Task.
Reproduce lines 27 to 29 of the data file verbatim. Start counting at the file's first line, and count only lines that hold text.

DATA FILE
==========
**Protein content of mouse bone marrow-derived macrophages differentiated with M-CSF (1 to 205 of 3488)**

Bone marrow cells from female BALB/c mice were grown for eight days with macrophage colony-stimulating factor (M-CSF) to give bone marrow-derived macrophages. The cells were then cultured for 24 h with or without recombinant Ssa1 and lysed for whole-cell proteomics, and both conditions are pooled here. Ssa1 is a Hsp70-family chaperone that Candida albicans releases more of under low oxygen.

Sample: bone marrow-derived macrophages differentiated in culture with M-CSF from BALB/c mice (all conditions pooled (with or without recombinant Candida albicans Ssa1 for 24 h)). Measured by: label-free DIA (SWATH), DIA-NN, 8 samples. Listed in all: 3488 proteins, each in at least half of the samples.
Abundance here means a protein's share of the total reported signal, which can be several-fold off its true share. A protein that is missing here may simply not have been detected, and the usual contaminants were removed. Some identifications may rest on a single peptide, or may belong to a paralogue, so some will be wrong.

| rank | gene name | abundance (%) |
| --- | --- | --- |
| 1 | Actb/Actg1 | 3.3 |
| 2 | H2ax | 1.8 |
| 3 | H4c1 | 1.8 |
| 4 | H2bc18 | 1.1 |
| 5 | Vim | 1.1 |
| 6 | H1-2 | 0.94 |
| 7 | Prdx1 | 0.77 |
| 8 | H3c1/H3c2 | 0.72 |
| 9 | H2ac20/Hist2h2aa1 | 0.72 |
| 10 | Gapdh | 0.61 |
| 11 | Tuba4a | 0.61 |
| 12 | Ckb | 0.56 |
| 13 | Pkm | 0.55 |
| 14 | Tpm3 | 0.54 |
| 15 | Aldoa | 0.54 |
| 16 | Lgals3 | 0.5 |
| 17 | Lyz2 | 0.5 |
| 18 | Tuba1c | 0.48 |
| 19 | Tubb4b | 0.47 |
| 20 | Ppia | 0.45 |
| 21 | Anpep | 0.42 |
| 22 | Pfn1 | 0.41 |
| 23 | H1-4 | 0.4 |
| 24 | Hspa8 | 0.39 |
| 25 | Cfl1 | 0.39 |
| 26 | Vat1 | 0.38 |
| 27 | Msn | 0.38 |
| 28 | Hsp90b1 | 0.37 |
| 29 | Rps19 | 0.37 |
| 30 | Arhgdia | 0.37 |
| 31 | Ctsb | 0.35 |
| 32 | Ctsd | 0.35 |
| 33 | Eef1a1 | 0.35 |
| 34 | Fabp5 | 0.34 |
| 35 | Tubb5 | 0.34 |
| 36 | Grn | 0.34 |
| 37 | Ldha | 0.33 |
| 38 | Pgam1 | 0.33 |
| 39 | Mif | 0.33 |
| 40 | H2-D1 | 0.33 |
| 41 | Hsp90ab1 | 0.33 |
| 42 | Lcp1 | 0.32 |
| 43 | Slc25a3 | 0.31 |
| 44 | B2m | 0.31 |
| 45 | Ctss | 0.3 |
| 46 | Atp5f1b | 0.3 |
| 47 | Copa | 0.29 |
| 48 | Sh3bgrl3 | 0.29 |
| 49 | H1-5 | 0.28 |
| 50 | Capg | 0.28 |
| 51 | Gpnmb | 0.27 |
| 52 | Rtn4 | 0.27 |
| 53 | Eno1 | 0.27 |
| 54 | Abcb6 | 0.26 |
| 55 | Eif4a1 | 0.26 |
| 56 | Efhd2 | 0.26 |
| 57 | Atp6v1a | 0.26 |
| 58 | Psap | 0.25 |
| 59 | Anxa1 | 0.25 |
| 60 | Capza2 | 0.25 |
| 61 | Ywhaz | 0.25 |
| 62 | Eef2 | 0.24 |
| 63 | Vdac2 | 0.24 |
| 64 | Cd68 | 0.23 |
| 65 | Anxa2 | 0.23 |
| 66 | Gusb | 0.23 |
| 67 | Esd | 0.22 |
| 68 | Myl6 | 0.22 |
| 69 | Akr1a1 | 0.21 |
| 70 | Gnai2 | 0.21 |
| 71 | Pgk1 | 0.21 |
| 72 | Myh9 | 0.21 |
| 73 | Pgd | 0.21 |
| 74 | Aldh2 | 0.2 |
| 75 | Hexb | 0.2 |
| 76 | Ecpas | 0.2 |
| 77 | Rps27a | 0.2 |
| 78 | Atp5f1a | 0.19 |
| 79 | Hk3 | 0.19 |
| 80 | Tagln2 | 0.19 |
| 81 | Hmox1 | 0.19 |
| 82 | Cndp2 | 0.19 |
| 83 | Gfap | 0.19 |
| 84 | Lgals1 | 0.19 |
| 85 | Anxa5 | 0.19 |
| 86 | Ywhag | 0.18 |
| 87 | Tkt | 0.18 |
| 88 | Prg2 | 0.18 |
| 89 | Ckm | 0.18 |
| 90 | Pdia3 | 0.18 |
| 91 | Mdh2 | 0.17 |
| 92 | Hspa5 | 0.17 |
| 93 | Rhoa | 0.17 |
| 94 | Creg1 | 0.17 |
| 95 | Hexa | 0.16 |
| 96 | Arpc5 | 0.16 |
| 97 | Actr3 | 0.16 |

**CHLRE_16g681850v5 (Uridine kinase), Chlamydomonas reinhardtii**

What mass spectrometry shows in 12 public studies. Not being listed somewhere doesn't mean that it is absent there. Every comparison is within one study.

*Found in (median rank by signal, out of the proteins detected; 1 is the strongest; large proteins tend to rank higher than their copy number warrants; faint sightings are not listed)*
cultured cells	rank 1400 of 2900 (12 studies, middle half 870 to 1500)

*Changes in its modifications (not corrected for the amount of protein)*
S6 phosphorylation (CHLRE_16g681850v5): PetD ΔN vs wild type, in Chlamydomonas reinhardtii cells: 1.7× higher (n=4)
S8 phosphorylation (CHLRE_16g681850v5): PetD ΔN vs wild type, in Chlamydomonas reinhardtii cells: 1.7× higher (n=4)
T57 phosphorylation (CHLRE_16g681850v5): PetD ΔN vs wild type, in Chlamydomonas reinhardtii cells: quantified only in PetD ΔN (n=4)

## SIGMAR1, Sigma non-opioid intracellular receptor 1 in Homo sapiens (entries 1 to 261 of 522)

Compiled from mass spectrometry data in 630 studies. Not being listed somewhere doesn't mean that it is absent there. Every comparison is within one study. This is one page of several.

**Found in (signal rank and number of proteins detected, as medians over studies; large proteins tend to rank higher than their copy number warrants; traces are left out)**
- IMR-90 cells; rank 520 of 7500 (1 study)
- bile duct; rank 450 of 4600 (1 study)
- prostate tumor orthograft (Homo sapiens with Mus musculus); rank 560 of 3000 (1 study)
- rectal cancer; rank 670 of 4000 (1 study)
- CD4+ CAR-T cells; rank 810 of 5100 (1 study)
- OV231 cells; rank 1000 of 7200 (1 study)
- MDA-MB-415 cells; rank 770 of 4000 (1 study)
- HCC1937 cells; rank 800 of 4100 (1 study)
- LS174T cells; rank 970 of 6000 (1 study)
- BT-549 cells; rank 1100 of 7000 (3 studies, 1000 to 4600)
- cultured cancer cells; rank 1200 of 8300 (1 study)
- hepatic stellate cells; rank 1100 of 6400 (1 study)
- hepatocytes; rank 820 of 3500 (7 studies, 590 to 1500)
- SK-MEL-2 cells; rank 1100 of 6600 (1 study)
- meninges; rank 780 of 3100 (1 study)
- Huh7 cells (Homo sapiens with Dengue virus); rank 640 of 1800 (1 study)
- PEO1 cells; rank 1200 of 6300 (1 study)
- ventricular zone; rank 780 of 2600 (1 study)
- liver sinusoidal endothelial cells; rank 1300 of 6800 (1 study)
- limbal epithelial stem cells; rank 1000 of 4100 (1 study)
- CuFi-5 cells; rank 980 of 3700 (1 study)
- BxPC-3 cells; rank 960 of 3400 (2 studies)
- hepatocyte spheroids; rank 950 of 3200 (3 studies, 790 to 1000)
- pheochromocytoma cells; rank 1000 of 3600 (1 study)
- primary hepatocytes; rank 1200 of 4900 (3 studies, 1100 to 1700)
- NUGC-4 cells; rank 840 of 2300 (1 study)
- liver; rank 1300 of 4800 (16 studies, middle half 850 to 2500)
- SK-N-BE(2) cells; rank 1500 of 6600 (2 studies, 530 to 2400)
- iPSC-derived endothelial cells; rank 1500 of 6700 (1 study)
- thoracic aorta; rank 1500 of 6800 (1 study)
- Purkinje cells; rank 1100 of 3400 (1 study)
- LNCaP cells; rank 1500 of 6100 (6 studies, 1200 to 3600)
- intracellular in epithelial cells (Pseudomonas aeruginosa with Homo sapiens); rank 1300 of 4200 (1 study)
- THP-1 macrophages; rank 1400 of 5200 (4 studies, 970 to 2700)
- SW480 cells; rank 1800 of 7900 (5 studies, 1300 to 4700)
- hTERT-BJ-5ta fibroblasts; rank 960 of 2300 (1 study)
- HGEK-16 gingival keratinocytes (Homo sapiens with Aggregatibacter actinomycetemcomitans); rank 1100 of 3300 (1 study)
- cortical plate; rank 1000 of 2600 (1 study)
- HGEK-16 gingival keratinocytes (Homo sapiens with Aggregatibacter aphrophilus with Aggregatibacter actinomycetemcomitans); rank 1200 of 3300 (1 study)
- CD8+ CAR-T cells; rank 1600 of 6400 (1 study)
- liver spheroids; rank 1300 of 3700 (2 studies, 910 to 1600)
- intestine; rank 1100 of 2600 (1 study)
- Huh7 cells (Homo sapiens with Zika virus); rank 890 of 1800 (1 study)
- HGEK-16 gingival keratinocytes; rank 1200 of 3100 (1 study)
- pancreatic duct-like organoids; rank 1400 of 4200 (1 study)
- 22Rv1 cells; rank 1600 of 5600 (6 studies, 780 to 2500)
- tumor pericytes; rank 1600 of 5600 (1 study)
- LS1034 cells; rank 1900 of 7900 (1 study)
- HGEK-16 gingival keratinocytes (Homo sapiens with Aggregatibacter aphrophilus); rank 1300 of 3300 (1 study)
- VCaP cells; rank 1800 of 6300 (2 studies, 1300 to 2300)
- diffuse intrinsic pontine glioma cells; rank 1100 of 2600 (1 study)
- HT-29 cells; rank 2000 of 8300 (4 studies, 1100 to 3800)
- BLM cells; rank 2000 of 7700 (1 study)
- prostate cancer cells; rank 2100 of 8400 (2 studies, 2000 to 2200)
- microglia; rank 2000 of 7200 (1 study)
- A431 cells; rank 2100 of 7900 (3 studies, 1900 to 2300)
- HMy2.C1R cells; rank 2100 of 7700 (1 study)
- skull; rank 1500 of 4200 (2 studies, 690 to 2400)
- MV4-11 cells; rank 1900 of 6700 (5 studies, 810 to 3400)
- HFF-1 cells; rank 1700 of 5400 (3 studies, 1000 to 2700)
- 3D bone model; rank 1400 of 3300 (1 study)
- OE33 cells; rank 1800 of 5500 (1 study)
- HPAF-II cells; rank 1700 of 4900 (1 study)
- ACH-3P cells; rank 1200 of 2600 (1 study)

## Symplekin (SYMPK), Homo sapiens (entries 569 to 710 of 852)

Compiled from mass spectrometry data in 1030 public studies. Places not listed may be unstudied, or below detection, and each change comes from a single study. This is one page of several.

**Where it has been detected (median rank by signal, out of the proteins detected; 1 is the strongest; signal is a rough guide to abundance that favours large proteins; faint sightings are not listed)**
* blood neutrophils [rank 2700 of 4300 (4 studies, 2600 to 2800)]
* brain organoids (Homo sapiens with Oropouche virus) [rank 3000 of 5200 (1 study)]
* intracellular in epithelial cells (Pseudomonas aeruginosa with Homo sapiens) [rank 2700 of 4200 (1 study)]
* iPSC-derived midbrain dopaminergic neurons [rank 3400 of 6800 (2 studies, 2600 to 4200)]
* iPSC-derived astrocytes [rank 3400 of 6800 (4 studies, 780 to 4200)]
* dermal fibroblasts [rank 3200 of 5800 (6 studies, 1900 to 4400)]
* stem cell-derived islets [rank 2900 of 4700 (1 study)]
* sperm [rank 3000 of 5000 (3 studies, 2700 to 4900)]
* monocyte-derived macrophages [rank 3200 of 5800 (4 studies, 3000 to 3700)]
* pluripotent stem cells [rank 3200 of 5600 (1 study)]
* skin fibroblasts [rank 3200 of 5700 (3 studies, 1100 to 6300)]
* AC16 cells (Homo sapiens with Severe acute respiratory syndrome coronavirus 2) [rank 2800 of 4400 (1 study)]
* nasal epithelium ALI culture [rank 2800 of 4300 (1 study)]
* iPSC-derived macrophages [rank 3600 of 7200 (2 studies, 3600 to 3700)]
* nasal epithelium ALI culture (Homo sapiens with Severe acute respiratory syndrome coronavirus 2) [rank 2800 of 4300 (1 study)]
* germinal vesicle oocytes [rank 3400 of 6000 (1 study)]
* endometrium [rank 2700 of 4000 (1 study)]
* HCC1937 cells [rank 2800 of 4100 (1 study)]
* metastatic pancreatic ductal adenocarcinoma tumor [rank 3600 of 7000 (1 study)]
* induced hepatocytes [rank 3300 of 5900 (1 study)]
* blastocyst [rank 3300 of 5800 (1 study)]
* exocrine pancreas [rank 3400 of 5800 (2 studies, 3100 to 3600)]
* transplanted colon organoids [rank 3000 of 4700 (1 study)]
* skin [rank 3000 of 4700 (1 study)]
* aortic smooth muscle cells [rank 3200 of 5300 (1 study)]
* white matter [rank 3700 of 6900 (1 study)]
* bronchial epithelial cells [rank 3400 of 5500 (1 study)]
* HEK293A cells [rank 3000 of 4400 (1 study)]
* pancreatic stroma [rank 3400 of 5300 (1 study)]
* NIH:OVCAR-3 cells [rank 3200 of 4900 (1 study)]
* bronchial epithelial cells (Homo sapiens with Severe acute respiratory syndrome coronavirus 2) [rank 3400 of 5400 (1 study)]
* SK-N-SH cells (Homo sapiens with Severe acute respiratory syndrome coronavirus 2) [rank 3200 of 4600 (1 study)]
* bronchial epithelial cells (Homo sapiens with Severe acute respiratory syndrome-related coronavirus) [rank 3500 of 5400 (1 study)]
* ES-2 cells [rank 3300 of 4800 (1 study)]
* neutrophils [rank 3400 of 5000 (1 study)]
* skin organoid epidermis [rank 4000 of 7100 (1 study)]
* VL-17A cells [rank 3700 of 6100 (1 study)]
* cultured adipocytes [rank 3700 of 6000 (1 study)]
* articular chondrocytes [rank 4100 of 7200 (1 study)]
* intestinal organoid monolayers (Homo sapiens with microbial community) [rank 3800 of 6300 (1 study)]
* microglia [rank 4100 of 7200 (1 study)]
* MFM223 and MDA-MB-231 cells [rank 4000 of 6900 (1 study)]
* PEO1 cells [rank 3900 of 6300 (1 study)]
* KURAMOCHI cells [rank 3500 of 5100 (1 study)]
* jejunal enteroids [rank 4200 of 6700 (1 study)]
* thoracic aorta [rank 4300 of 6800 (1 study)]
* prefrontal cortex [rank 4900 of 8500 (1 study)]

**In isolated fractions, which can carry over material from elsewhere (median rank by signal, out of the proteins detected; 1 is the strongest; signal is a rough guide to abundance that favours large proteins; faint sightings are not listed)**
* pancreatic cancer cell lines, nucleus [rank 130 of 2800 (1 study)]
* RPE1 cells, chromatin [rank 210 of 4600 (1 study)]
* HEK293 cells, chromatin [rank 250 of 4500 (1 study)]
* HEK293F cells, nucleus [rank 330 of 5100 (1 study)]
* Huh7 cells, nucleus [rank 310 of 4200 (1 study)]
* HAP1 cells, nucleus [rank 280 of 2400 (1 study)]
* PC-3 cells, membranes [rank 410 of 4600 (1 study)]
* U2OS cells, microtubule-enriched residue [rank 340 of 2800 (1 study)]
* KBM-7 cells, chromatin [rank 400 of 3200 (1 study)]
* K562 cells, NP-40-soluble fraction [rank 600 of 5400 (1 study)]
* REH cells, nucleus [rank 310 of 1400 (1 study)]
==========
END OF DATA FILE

| 21 | Anpep | 0.42 |
| 22 | Pfn1 | 0.41 |
| 23 | H1-4 | 0.4 |